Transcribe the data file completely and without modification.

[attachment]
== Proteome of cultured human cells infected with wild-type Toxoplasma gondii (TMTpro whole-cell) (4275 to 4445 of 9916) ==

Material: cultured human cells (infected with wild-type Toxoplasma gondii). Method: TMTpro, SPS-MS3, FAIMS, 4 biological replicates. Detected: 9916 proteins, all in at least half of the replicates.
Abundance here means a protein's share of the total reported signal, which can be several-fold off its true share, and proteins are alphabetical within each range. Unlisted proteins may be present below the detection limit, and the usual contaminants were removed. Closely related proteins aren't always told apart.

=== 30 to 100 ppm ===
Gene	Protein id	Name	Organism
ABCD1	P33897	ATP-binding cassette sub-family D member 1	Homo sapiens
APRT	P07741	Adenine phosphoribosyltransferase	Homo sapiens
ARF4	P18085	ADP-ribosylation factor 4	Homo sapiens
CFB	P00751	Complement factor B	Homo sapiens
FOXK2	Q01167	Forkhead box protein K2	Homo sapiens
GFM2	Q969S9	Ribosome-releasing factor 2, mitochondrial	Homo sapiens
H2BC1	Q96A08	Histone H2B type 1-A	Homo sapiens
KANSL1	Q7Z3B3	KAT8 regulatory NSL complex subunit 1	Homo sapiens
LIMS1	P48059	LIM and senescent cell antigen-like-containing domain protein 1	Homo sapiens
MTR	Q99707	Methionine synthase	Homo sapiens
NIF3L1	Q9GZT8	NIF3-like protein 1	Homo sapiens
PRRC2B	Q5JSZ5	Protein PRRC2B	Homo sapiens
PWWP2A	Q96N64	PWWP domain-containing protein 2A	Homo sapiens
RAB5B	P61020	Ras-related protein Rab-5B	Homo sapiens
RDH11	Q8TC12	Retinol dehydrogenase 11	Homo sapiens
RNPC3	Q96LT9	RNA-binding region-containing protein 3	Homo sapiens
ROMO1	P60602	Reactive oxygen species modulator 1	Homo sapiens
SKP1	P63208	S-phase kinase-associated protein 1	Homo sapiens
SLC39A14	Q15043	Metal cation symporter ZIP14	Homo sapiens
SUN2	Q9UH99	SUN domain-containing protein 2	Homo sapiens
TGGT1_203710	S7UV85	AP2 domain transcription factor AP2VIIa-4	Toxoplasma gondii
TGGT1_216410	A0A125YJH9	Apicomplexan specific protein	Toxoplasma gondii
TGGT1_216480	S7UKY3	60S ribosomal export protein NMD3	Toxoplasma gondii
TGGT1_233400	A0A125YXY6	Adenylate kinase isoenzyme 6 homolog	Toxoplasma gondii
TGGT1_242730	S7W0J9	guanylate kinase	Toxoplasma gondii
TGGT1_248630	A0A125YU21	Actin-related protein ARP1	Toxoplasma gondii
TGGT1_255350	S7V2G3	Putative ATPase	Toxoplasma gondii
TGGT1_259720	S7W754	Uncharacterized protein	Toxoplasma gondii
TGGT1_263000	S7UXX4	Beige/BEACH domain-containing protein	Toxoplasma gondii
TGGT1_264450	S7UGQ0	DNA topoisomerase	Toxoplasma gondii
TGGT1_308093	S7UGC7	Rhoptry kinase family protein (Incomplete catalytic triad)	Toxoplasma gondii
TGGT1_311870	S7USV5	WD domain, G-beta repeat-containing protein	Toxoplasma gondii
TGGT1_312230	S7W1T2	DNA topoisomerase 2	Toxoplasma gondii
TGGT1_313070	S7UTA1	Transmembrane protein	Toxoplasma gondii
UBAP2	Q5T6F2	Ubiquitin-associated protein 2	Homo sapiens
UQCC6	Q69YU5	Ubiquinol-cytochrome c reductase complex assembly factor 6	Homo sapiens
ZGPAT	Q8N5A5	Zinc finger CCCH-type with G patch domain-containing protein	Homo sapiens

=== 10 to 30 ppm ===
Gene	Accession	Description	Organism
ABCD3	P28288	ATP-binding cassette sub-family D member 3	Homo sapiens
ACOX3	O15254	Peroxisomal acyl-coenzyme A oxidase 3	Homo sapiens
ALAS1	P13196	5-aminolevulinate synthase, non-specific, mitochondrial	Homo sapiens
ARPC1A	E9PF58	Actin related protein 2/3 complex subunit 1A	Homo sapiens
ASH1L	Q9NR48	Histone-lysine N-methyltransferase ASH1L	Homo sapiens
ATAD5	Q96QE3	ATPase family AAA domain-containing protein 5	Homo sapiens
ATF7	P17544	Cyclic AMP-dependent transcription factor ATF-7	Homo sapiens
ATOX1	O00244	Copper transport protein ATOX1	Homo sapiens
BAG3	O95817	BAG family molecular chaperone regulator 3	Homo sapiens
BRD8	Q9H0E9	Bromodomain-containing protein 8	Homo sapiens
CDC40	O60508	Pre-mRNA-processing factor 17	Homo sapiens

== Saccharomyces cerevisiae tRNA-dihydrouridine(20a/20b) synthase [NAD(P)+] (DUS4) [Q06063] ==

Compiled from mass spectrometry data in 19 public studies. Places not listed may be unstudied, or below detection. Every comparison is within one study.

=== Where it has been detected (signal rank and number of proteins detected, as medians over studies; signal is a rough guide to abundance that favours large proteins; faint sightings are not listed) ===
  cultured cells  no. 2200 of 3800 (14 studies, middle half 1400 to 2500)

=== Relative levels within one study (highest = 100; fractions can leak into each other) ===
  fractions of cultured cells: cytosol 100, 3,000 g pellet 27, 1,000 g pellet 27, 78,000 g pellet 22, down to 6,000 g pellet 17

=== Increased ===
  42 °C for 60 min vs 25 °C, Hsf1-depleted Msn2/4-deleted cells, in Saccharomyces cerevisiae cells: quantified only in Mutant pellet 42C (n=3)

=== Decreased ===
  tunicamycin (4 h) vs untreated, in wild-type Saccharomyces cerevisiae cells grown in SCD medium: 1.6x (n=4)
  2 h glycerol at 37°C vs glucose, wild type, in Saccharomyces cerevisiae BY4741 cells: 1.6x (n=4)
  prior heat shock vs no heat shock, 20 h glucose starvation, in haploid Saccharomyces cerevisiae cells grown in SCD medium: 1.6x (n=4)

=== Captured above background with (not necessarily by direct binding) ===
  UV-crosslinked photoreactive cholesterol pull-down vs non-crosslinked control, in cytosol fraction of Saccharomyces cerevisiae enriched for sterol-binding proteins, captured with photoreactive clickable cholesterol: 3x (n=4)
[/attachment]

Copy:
== Proteome of cultured human cells infected with wild-type Toxoplasma gondii (TMTpro whole-cell) (4275 to 4445 of 9916) ==

Material: cultured human cells (infected with wild-type Toxoplasma gondii). Method: TMTpro, SPS-MS3, FAIMS, 4 biological replicates. Detected: 9916 proteins, all in at least half of the replicates.
Abundance here means a protein's share of the total reported signal, which can be several-fold off its true share, and proteins are alphabetical within each range. Unlisted proteins may be present below the detection limit, and the usual contaminants were removed. Closely related proteins aren't always told apart.

=== 30 to 100 ppm ===
Gene	Protein id	Name	Organism
ABCD1	P33897	ATP-binding cassette sub-family D member 1	Homo sapiens
APRT	P07741	Adenine phosphoribosyltransferase	Homo sapiens
ARF4	P18085	ADP-ribosylation factor 4	Homo sapiens
CFB	P00751	Complement factor B	Homo sapiens
FOXK2	Q01167	Forkhead box protein K2	Homo sapiens
GFM2	Q969S9	Ribosome-releasing factor 2, mitochondrial	Homo sapiens
H2BC1	Q96A08	Histone H2B type 1-A	Homo sapiens
KANSL1	Q7Z3B3	KAT8 regulatory NSL complex subunit 1	Homo sapiens
LIMS1	P48059	LIM and senescent cell antigen-like-containing domain protein 1	Homo sapiens
MTR	Q99707	Methionine synthase	Homo sapiens
NIF3L1	Q9GZT8	NIF3-like protein 1	Homo sapiens
PRRC2B	Q5JSZ5	Protein PRRC2B	Homo sapiens
PWWP2A	Q96N64	PWWP domain-containing protein 2A	Homo sapiens
RAB5B	P61020	Ras-related protein Rab-5B	Homo sapiens
RDH11	Q8TC12	Retinol dehydrogenase 11	Homo sapiens
RNPC3	Q96LT9	RNA-binding region-containing protein 3	Homo sapiens
ROMO1	P60602	Reactive oxygen species modulator 1	Homo sapiens
SKP1	P63208	S-phase kinase-associated protein 1	Homo sapiens
SLC39A14	Q15043	Metal cation symporter ZIP14	Homo sapiens
SUN2	Q9UH99	SUN domain-containing protein 2	Homo sapiens
TGGT1_203710	S7UV85	AP2 domain transcription factor AP2VIIa-4	Toxoplasma gondii
TGGT1_216410	A0A125YJH9	Apicomplexan specific protein	Toxoplasma gondii
TGGT1_216480	S7UKY3	60S ribosomal export protein NMD3	Toxoplasma gondii
TGGT1_233400	A0A125YXY6	Adenylate kinase isoenzyme 6 homolog	Toxoplasma gondii
TGGT1_242730	S7W0J9	guanylate kinase	Toxoplasma gondii
TGGT1_248630	A0A125YU21	Actin-related protein ARP1	Toxoplasma gondii
TGGT1_255350	S7V2G3	Putative ATPase	Toxoplasma gondii
TGGT1_259720	S7W754	Uncharacterized protein	Toxoplasma gondii
TGGT1_263000	S7UXX4	Beige/BEACH domain-containing protein	Toxoplasma gondii
TGGT1_264450	S7UGQ0	DNA topoisomerase	Toxoplasma gondii
TGGT1_308093	S7UGC7	Rhoptry kinase family protein (Incomplete catalytic triad)	Toxoplasma gondii
TGGT1_311870	S7USV5	WD domain, G-beta repeat-containing protein	Toxoplasma gondii
TGGT1_312230	S7W1T2	DNA topoisomerase 2	Toxoplasma gondii
TGGT1_313070	S7UTA1	Transmembrane protein	Toxoplasma gondii
UBAP2	Q5T6F2	Ubiquitin-associated protein 2	Homo sapiens
UQCC6	Q69YU5	Ubiquinol-cytochrome c reductase complex assembly factor 6	Homo sapiens
ZGPAT	Q8N5A5	Zinc finger CCCH-type with G patch domain-containing protein	Homo sapiens

=== 10 to 30 ppm ===
Gene	Accession	Description	Organism
ABCD3	P28288	ATP-binding cassette sub-family D member 3	Homo sapiens
ACOX3	O15254	Peroxisomal acyl-coenzyme A oxidase 3	Homo sapiens
ALAS1	P13196	5-aminolevulinate synthase, non-specific, mitochondrial	Homo sapiens
ARPC1A	E9PF58	Actin related protein 2/3 complex subunit 1A	Homo sapiens
ASH1L	Q9NR48	Histone-lysine N-methyltransferase ASH1L	Homo sapiens
ATAD5	Q96QE3	ATPase family AAA domain-containing protein 5	Homo sapiens
ATF7	P17544	Cyclic AMP-dependent transcription factor ATF-7	Homo sapiens
ATOX1	O00244	Copper transport protein ATOX1	Homo sapiens
BAG3	O95817	BAG family molecular chaperone regulator 3	Homo sapiens
BRD8	Q9H0E9	Bromodomain-containing protein 8	Homo sapiens
CDC40	O60508	Pre-mRNA-processing factor 17	Homo sapiens

== Saccharomyces cerevisiae tRNA-dihydrouridine(20a/20b) synthase [NAD(P)+] (DUS4) [Q06063] ==

Compiled from mass spectrometry data in 19 public studies. Places not listed may be unstudied, or below detection. Every comparison is within one study.

=== Where it has been detected (signal rank and number of proteins detected, as medians over studies; signal is a rough guide to abundance that favours large proteins; faint sightings are not listed) ===
  cultured cells  no. 2200 of 3800 (14 studies, middle half 1400 to 2500)

=== Relative levels within one study (highest = 100; fractions can leak into each other) ===
  fractions of cultured cells: cytosol 100, 3,000 g pellet 27, 1,000 g pellet 27, 78,000 g pellet 22, down to 6,000 g pellet 17

=== Increased ===
  42 °C for 60 min vs 25 °C, Hsf1-depleted Msn2/4-deleted cells, in Saccharomyces cerevisiae cells: quantified only in Mutant pellet 42C (n=3)

=== Decreased ===
  tunicamycin (4 h) vs untreated, in wild-type Saccharomyces cerevisiae cells grown in SCD medium: 1.6x (n=4)
  2 h glycerol at 37°C vs glucose, wild type, in Saccharomyces cerevisiae BY4741 cells: 1.6x (n=4)
  prior heat shock vs no heat shock, 20 h glucose starvation, in haploid Saccharomyces cerevisiae cells grown in SCD medium: 1.6x (n=4)

=== Captured above background with (not necessarily by direct binding) ===
  UV-crosslinked photoreactive cholesterol pull-down vs non-crosslinked control, in cytosol fraction of Saccharomyces cerevisiae enriched for sterol-binding proteins, captured with photoreactive clickable cholesterol: 3x (n=4)